The most popular among all is the Benazir Income Support Program (BISP), which aims to give cash grants to the poor people in the country. BISP was launched in 2008 and the program directly aims to target those living under the poverty line and claims to have covered 40% of these people (BISP, 2016). It had claimed to make provisions to poor such that they do not suffer at the hands of inflationary pressures, food crisis and economic downturns. BISP therefore works in like with the MDG that calls for eradicating long term chronic poverty. The cash grant was set at Rs.1000/month which then grew up to be Rs.1200/month and then Rs.1500/month by 2014 (BISP, 2016). Presently, BISP tends to identify the beneficiaries through conducting surveys and therefore ensures that the money is going to the needy. The impact analysis report of BISP reveals that it has contributed significantly towards improving the welfare of the lower strata. As per the Regression Discontinuity (RD) treatment, BISP program has seemed to cause 22% and 19% point reductions in poverty, in its 2 studies (Cheema, et al., 2014). BISP has been encouraging adult men to move away from traditional labor work and work towards self-employment. It has also increased the number households who own and depend on livestock. BISP has not only focused on cash transfers but has also worked to empower women by recognizing them as significant beneficiaries and allowing them easy access to cash. In addition to this BISP is still working on lines of improving education. It has recently introduced Waseela-e-Taleem scheme which targets children aged 5-12 years that are eligible for an educational grant. BISP maintains a buffer zone for unforeseen events and shocks, in order to support those who are struck by the shocks. In addition to this, BISP has been significantly focusing towards food expenditures and nutrition impact. Thus, BISP is one of the most successful safety nets program in Pakistan and has significantly contributed towards poverty alleviation (Cheema, et al., 2014).

Pakistan’s Bait-ul-Mal (PBM) is another popular initiative taken by the government at the national level. PBM is an autonomous body which was set up in 1991 that aims to work towards poverty reduction and poverty alleviation in Pakistan (Pakistan Bait-ul-Maal, 2014). It tends to provide focused services to the needy that are defined eligible as per the board of PBM. PBM’s popular services include setup of Pakistan Sweet Homes which is an orphanage for disaster struck orphans, who lost their families in catastrophes and terrorist incidents. PBM has also set up Pakistan Thalassemia Center where Thalassemia patients are funded for treatment and also blood banks are setup to for easy provision of blood. In addition to this, PBM also tends to financial assistance in the form of cash grants to the needy, provides educational grants to needy children, higher education grants to those who cannot afford it, health care facilities and promotes self-employment schemes (Pakistan Bait-ul-Maal, 2014). Upon impact assessment, it was analyzed that PBM, just like BISP, has been significantly contributing towards poverty eradication. In fact, BISP and PBM are the two biggest social protection programs in Pakistan and have combined reduced the chances of being poor for 78% of male households. As per PBM, and amount equivalent to Rs764.5 million was distribute which had a total number of 11,988 beneficiaries during the period 2011-2012 (Channa, 2012).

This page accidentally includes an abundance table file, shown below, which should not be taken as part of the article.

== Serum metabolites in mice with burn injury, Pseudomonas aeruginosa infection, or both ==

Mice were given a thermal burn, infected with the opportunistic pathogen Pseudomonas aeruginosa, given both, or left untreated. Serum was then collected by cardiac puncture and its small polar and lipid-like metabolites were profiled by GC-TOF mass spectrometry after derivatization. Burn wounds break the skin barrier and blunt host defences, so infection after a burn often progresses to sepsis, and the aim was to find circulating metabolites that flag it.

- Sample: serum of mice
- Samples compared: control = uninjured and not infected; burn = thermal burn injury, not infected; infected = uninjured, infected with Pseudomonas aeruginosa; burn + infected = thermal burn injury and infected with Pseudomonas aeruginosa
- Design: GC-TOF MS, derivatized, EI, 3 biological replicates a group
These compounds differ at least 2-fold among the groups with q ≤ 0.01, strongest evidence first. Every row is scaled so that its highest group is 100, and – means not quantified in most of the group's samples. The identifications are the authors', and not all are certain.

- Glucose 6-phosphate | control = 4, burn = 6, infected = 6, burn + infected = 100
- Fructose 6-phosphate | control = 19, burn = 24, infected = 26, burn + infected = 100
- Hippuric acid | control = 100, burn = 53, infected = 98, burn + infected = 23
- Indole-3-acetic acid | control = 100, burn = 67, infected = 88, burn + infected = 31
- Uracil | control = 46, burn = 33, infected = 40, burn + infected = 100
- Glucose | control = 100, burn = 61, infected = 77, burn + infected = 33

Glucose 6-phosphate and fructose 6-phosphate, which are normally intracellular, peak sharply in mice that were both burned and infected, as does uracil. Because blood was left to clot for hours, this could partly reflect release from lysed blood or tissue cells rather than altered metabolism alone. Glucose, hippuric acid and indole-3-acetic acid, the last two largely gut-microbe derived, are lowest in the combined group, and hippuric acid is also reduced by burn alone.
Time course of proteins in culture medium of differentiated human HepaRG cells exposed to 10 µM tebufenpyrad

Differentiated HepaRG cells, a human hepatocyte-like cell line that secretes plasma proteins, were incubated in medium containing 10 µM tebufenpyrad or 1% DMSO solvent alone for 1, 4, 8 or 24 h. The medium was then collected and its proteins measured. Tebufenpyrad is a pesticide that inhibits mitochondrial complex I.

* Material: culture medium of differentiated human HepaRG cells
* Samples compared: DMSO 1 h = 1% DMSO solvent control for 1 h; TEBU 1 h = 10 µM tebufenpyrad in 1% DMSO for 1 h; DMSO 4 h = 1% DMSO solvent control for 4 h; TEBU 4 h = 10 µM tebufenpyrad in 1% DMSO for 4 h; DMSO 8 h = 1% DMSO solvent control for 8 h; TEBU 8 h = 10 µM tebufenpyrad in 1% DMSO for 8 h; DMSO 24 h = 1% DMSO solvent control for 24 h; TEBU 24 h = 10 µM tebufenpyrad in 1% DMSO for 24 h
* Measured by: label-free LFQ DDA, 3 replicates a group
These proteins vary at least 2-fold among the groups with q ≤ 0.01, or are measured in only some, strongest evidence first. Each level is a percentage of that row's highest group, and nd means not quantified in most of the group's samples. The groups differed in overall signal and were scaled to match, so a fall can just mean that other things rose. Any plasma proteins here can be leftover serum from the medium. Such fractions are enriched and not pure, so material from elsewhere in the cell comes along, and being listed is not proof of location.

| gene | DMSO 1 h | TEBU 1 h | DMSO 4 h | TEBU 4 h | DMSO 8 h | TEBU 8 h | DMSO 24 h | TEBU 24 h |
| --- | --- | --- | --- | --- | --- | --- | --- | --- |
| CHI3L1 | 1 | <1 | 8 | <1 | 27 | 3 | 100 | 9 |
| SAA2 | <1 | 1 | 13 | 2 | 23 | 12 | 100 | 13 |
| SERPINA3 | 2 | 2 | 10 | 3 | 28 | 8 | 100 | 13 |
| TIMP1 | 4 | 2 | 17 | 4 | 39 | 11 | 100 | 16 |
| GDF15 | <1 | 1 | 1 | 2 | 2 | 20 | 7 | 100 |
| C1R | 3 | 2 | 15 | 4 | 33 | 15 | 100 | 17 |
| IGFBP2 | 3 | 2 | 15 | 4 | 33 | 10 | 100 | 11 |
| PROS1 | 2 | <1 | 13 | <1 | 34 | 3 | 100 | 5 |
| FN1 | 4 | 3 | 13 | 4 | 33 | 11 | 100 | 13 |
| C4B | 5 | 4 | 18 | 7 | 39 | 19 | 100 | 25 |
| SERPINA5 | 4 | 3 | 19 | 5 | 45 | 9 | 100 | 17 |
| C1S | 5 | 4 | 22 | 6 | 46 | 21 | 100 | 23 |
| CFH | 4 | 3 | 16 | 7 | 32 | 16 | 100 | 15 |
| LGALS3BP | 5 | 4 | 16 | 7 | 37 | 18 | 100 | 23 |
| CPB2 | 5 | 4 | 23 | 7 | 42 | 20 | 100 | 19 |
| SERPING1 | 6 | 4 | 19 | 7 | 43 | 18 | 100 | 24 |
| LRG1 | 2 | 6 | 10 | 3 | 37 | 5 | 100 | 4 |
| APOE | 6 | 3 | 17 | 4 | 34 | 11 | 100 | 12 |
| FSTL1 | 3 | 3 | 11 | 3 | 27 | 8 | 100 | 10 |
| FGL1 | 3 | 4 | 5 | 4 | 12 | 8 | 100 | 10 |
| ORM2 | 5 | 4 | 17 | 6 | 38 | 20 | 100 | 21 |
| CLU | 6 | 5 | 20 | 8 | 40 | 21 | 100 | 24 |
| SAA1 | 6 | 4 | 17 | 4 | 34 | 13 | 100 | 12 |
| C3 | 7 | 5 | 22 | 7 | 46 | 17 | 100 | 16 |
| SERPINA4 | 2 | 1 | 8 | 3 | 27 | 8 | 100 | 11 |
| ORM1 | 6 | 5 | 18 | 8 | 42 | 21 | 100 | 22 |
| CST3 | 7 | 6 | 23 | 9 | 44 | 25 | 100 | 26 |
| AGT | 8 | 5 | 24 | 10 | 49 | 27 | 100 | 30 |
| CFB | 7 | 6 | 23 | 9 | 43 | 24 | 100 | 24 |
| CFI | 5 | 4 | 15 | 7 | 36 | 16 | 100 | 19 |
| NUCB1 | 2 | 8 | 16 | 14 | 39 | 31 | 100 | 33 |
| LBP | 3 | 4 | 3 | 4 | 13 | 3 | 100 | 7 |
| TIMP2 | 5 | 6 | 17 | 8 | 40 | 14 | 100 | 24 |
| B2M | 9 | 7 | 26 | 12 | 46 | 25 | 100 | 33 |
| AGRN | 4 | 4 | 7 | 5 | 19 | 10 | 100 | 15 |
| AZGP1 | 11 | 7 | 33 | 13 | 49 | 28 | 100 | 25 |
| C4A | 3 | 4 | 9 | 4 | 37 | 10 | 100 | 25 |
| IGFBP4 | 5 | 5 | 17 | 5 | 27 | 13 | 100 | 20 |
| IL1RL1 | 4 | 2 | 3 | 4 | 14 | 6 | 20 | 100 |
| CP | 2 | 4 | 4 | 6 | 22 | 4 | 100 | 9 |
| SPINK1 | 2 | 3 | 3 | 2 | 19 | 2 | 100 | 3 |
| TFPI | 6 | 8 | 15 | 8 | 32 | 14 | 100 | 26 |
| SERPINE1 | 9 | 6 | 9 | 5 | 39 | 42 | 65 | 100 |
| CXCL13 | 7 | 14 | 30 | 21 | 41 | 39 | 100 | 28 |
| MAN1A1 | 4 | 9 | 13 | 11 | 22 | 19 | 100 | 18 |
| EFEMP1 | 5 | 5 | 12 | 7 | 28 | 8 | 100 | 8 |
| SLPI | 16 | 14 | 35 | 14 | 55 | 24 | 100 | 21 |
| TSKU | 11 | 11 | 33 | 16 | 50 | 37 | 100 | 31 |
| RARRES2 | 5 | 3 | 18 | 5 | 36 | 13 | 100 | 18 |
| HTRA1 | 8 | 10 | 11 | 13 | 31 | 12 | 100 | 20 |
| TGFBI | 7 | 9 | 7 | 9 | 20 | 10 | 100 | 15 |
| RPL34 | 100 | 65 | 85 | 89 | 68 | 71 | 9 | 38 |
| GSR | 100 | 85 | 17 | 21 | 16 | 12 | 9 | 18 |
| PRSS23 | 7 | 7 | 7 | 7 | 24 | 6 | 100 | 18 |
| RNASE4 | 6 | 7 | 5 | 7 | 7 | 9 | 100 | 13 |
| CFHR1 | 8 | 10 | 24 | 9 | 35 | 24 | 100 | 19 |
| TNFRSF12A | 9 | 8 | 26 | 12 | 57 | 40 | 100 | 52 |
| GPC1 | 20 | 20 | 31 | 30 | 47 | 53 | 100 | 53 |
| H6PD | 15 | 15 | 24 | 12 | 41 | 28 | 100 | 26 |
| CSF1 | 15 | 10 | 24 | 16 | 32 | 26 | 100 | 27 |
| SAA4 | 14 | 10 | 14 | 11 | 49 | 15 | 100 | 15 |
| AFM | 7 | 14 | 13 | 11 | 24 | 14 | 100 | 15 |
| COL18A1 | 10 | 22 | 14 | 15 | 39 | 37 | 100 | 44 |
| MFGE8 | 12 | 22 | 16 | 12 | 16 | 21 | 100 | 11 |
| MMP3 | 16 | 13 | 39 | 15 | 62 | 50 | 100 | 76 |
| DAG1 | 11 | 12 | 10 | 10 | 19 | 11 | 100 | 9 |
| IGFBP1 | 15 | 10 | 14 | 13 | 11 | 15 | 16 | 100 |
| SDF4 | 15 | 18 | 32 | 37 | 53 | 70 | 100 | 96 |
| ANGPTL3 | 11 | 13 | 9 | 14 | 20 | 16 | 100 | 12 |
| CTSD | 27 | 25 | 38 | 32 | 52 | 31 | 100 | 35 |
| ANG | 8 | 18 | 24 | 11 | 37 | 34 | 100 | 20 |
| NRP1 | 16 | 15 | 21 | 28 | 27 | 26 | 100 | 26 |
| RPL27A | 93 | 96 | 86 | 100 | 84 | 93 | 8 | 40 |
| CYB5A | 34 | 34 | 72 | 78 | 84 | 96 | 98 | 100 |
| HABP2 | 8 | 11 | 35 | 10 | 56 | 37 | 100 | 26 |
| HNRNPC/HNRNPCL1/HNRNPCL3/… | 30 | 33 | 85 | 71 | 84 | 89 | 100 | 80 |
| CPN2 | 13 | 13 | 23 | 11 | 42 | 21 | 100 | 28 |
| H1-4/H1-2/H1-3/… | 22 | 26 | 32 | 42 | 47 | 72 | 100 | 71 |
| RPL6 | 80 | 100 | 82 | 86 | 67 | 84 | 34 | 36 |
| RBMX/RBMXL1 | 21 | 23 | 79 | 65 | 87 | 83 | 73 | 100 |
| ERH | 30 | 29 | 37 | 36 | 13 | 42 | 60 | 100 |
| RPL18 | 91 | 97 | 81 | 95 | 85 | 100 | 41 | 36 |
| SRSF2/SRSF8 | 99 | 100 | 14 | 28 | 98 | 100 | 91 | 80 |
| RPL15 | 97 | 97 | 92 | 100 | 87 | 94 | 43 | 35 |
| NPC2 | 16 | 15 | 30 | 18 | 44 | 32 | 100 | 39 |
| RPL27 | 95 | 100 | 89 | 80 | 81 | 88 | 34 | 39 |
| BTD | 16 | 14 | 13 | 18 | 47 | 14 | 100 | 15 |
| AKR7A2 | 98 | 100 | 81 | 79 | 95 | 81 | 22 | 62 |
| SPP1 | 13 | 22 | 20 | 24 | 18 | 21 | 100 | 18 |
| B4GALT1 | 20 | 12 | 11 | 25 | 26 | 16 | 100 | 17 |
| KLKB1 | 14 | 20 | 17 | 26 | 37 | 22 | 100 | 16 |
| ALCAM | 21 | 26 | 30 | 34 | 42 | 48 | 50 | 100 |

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Pakistan also runs a Zakaat program at the national level. The program is run under the Zakaat and Usher department within the government of Pakistan. The department works towards establishing the zakat system as better working system in Punjab, to collect zakat from the well-off individuals of the society that can be disbursed among the poor. The department has itself launched a variety of programs including grants in the form of “Guzara Allowance” that serve as cash transfers to the poor. There is a separate Guzara Allowance program for the blind people. The department also tends to give educational stipends to needy students, students of technical fields and also to madrasas for religious education (Zakaat & Usher Department, 2014). The program is also inclusive of marriage assistance, health care provisions, grants for leprosy patients, social rehabilitation scheme and Sustainable Economic Empowerment Program (SEEP). However, impact analysis of Zakaat scheme reveals that the results of the scheme have been low because to its limitedness to the province of Punjab. Although the program is bringing about change, it has been unable to make large changes in poverty reduction. Also, limited evaluations have been carried out to analyze the impact of the Zakaat Scheme. Other programs in Pakistan that have contributed towards poverty alleviation include programs by NGO such as Agha Khan Rural Support Programs, Pension Schemes etc. However, these have had limited impact when it comes to poverty alleviation as compared to BISP and PBM.